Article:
Hoarding Black Money In Rs 2000 Notes Touches New High

What will be the impact, if the Reserve Bank of India withdraws the Rs.2, 000 currency notes, which the apex body had introduced as early as November 2016 after demonetizing Rs.500 and Rs.1, 000 banknotes? As it is, when the Rs.2, 000 bank notes were introduced immediately after the demonetization, people suffered a lot by standing in serpentine queues that too with limited transactions. Then, the RBI released Rs.500, Rs.200 and other denominations liberally, which made the lives of the people a little bit easier. Apparently, the effort of the Union Government led by the BJP was to flush out the unaccounted cash or black money.

Whether the Government achieved the desired results or not is a bone of contention, nevertheless, Rs.2, 000 has now become the most sought out bill for hoarders who are using this high denomination notes in order to stash unaccounted cash. On November 19, 2019 the Union Finance Minister, Nirmala Sitharaman had said on the floor of Rajya Sabha that an estimated 43.22% of unaccounted cash seized in this fiscal till the time of her speech was in the form of Rs.2, 000 notes.

Boost To Black Economy

According to the Minister, the level of unaccounted cash was in excess of 60% in the previous fiscal years such as FY 2018 and FY 2019, thus giving clear indication that there was a perceptible dip in the attraction for the note. Similarly, in the first full FY after the demonetization (FY 2018), around 67.91% of unaccounted cash constituted Rs.2, 000 notes, while it was further lower at 65.93% in the FY 2019; the Minister briefed the Upper House.

Nirmala Sitharaman further added that though the trend pointed out that the percentage of Rs.2,000 notes seized was on decline, nevertheless, it had raised questions again, whether high value currency was encouraging hoarding and further gave a boost to black economy. In fact, the Minister quoted the data she had received from the IT Department on the basis of an analysis of cases of cash seizures in excess of Rs.5 crore during the past three fiscal years, Sithraman said and added that in order to bring transparency in the source of funding to political parties, the provisions of section 13A of the IT Act had been amended to inter-alia provide that no donations of Rs.2,000 or more could be received otherwise than by an account payee cheque drawn on a bank or an account payee bank draft or use of electronic clearing system through a bank account or through electoral bonds.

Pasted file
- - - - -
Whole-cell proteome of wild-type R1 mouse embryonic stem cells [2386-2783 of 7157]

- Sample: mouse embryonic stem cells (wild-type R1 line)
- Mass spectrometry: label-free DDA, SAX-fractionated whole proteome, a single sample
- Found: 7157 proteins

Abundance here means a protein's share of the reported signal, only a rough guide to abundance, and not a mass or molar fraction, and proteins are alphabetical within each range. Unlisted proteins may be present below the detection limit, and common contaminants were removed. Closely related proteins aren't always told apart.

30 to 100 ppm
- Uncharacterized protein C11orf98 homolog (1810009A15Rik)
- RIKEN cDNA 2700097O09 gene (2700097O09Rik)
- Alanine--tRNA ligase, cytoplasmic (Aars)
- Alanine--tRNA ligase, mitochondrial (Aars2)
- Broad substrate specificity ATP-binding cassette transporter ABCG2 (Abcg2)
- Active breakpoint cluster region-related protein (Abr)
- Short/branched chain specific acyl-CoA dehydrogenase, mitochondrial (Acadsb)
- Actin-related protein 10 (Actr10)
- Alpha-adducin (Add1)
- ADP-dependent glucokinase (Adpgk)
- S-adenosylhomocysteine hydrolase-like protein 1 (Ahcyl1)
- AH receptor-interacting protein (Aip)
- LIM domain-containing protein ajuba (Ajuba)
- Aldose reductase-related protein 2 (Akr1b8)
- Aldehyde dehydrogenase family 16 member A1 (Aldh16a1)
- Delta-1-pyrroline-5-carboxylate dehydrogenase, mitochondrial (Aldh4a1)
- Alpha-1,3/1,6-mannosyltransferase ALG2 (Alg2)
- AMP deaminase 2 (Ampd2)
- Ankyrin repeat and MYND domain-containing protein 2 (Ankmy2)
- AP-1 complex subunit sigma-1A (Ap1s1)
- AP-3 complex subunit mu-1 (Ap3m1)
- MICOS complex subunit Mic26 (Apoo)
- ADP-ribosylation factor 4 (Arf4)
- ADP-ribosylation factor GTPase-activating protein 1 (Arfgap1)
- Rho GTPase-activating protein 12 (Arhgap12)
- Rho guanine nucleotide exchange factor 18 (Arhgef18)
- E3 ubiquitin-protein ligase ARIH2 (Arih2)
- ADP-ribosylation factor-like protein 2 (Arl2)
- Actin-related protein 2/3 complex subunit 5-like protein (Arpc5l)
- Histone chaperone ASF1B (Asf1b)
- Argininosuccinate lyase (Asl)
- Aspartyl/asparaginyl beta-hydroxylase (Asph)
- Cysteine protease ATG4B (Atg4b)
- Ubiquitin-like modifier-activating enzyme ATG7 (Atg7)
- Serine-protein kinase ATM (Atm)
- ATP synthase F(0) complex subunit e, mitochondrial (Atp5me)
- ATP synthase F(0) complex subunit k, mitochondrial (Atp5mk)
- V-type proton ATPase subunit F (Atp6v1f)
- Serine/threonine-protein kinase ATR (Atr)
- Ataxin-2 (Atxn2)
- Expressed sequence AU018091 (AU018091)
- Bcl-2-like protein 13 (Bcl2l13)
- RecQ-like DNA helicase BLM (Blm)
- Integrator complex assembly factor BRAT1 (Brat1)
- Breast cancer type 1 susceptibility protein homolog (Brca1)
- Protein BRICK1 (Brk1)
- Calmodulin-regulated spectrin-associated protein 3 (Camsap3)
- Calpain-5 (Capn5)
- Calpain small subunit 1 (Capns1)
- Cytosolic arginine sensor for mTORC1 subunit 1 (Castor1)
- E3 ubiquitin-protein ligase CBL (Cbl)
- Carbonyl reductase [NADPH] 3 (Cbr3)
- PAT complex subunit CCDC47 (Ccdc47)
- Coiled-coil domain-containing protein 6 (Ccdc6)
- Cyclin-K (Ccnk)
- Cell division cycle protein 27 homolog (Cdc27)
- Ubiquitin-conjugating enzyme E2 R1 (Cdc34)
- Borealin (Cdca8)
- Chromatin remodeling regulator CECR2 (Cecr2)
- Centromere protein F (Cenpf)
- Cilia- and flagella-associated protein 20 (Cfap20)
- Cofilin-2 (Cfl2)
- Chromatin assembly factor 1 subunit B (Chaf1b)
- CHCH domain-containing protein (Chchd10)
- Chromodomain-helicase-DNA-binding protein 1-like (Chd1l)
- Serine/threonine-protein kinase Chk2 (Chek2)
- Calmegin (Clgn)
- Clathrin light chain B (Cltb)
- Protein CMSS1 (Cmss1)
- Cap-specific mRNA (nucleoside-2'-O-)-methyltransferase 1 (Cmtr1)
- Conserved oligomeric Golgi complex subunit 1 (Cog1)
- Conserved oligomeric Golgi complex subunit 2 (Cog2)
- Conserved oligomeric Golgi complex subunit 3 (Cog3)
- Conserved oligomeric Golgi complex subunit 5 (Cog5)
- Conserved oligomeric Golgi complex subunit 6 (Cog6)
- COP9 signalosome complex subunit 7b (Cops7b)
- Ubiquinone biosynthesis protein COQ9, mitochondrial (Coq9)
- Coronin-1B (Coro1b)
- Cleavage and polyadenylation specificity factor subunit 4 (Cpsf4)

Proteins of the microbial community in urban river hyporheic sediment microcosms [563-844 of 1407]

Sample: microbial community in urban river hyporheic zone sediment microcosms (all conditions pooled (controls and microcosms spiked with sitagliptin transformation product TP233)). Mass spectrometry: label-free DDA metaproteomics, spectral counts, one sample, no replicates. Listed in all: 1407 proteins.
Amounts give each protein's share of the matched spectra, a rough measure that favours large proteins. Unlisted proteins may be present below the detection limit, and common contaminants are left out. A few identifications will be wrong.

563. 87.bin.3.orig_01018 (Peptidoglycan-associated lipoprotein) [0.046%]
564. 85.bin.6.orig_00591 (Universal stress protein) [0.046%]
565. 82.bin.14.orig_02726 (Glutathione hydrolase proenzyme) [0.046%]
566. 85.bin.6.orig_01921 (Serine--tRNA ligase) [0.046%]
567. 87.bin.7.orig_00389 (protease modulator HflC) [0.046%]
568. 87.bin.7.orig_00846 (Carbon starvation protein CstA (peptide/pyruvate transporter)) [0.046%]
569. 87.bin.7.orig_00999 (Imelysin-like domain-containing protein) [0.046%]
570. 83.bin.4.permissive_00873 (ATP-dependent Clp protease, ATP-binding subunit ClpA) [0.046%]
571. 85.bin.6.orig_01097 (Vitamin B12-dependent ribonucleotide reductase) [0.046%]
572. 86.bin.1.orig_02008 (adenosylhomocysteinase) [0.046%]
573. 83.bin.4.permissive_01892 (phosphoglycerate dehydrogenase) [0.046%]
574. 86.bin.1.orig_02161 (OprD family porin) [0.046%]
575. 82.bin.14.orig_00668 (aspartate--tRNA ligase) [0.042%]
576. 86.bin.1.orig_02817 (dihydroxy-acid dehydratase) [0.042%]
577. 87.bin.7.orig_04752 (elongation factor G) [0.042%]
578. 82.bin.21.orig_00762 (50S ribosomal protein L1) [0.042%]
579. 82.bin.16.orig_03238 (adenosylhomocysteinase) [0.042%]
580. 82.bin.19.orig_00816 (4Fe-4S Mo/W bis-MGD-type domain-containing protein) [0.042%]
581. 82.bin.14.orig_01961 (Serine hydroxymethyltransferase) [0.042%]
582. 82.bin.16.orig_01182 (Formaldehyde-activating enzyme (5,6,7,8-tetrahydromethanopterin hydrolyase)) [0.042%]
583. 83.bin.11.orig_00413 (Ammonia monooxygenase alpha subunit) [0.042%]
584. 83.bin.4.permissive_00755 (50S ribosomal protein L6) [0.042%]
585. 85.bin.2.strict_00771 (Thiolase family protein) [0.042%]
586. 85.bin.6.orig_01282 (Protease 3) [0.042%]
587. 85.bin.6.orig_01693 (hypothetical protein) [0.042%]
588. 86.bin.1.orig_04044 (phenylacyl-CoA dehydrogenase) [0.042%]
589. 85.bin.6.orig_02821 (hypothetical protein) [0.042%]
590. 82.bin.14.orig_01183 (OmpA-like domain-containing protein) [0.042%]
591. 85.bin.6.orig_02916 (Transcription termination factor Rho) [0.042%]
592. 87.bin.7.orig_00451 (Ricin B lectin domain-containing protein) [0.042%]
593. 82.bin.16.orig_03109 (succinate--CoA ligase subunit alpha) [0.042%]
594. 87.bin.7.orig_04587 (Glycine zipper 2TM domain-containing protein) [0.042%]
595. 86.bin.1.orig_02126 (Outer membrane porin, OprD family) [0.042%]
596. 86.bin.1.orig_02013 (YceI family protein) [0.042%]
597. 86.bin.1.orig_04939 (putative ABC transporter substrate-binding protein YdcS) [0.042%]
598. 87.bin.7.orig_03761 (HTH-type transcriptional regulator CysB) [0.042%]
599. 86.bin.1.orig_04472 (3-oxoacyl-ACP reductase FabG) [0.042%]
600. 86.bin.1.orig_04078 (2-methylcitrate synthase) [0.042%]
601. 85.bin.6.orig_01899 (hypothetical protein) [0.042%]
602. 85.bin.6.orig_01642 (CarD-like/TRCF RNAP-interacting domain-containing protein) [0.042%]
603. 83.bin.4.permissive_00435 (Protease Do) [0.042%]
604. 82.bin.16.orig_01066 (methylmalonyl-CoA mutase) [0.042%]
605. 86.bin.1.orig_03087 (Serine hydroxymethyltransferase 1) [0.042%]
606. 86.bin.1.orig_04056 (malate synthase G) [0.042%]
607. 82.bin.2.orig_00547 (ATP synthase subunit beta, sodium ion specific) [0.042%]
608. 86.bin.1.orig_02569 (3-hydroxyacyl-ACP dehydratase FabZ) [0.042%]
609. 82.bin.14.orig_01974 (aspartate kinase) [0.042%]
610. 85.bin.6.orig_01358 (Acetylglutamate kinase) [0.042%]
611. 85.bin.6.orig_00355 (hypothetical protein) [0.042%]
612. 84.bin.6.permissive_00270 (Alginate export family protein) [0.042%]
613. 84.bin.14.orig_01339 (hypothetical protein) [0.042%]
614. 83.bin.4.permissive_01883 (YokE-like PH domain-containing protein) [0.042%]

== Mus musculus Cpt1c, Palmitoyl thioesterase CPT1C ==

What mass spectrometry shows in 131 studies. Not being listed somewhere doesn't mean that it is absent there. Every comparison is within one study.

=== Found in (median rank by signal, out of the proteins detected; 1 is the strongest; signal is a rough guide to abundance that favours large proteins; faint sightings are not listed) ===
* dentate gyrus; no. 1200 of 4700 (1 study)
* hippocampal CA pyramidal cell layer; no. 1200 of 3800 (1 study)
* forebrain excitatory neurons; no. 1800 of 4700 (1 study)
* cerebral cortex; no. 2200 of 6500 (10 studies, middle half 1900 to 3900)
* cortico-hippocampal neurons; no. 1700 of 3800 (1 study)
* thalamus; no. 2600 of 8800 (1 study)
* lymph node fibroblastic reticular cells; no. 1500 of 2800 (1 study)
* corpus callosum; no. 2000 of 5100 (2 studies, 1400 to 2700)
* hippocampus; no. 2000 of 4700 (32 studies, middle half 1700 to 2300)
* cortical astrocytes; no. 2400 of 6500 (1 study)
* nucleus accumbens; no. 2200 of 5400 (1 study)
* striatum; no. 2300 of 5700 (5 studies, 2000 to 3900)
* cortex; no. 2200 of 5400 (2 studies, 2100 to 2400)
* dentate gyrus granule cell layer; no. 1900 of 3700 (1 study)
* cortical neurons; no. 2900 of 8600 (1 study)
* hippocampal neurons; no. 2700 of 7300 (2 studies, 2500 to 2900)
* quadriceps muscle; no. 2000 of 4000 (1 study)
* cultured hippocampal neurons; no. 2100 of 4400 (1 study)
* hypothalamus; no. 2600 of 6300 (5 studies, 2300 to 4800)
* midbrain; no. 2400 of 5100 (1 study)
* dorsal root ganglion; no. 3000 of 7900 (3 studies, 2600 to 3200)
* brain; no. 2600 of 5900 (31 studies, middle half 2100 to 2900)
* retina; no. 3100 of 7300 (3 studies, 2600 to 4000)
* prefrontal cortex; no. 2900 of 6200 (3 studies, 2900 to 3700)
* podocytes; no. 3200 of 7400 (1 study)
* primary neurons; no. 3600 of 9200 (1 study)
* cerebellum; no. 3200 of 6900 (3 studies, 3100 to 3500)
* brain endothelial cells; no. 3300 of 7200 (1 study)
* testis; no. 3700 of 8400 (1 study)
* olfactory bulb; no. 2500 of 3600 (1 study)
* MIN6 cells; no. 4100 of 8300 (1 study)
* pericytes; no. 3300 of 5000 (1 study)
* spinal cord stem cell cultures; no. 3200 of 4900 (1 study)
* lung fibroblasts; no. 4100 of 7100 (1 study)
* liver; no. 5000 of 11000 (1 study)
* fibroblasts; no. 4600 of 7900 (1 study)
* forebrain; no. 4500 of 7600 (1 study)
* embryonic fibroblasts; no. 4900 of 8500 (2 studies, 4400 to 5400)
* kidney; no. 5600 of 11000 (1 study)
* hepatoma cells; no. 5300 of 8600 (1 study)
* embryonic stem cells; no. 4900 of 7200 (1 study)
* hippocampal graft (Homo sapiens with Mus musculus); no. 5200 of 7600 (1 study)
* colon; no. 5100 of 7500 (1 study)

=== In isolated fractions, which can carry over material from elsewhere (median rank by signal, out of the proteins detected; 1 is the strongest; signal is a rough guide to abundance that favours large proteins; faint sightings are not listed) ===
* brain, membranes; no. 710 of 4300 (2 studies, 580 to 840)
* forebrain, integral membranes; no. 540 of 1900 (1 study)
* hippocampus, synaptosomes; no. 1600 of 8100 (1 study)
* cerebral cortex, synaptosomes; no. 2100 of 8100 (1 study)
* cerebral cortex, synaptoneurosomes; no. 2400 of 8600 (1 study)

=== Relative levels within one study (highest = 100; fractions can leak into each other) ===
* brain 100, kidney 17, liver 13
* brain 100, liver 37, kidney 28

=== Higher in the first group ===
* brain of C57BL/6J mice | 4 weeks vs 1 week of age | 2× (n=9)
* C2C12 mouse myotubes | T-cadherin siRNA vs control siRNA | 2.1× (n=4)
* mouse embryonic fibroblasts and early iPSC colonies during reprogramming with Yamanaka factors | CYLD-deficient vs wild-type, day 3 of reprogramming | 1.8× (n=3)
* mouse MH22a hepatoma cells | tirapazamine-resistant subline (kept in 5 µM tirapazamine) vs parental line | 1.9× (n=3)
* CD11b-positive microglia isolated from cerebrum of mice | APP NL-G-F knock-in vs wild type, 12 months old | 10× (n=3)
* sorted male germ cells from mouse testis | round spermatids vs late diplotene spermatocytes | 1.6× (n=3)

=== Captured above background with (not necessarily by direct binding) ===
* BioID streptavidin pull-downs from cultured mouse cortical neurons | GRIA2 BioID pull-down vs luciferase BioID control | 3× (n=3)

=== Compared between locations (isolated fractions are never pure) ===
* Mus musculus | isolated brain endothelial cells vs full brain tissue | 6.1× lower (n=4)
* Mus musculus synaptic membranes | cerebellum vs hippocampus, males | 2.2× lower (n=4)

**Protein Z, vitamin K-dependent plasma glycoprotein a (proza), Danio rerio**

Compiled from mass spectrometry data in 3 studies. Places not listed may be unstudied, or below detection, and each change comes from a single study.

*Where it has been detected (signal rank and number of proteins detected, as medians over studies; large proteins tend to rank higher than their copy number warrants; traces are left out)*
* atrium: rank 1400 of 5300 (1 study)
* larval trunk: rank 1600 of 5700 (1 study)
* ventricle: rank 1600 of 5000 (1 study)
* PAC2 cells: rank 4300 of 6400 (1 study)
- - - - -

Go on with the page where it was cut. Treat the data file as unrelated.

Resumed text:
Cash Seizure From Swaminarayan Temple

On November 24, 2019 the Surat Crime Branch sleuths organised surprise raids across Gujarat. In the crackdown, five persons were rounded up from various locations and seized fake currency notes worth Rs.1 crore. Further, the police arrested Pratik D. Chodvadia, one of the accused from Kamrej in Surat. The 19-year old Chodvadia was booked based on a tip-off.  Apparently, the police confiscated 203 fake currency notes of Rs.2, 000 denomination worth Rs.4.06 lakh in addition to a mobile phone worth Rs.35, 000 and a car valued at Rs.5 lakh. Upon interrogation, Chodvadia admitted that he was part of racket gang who printed and distributed fake currency notes from a room inside the premises of a Swaminarayan Temple at Ambav Village in Kheda District of Gujarat. More fake currency notes and currency printing machine were confiscated in the temple’s room.

As per IANS report, while the Finance Minister did not outline any plan with regards to the future course of action for the high value currency, nevertheless, several FM officials had told the news agency that some action was needed in order to prevent misuse of Rs.2,000 note.

Jayashankar Menon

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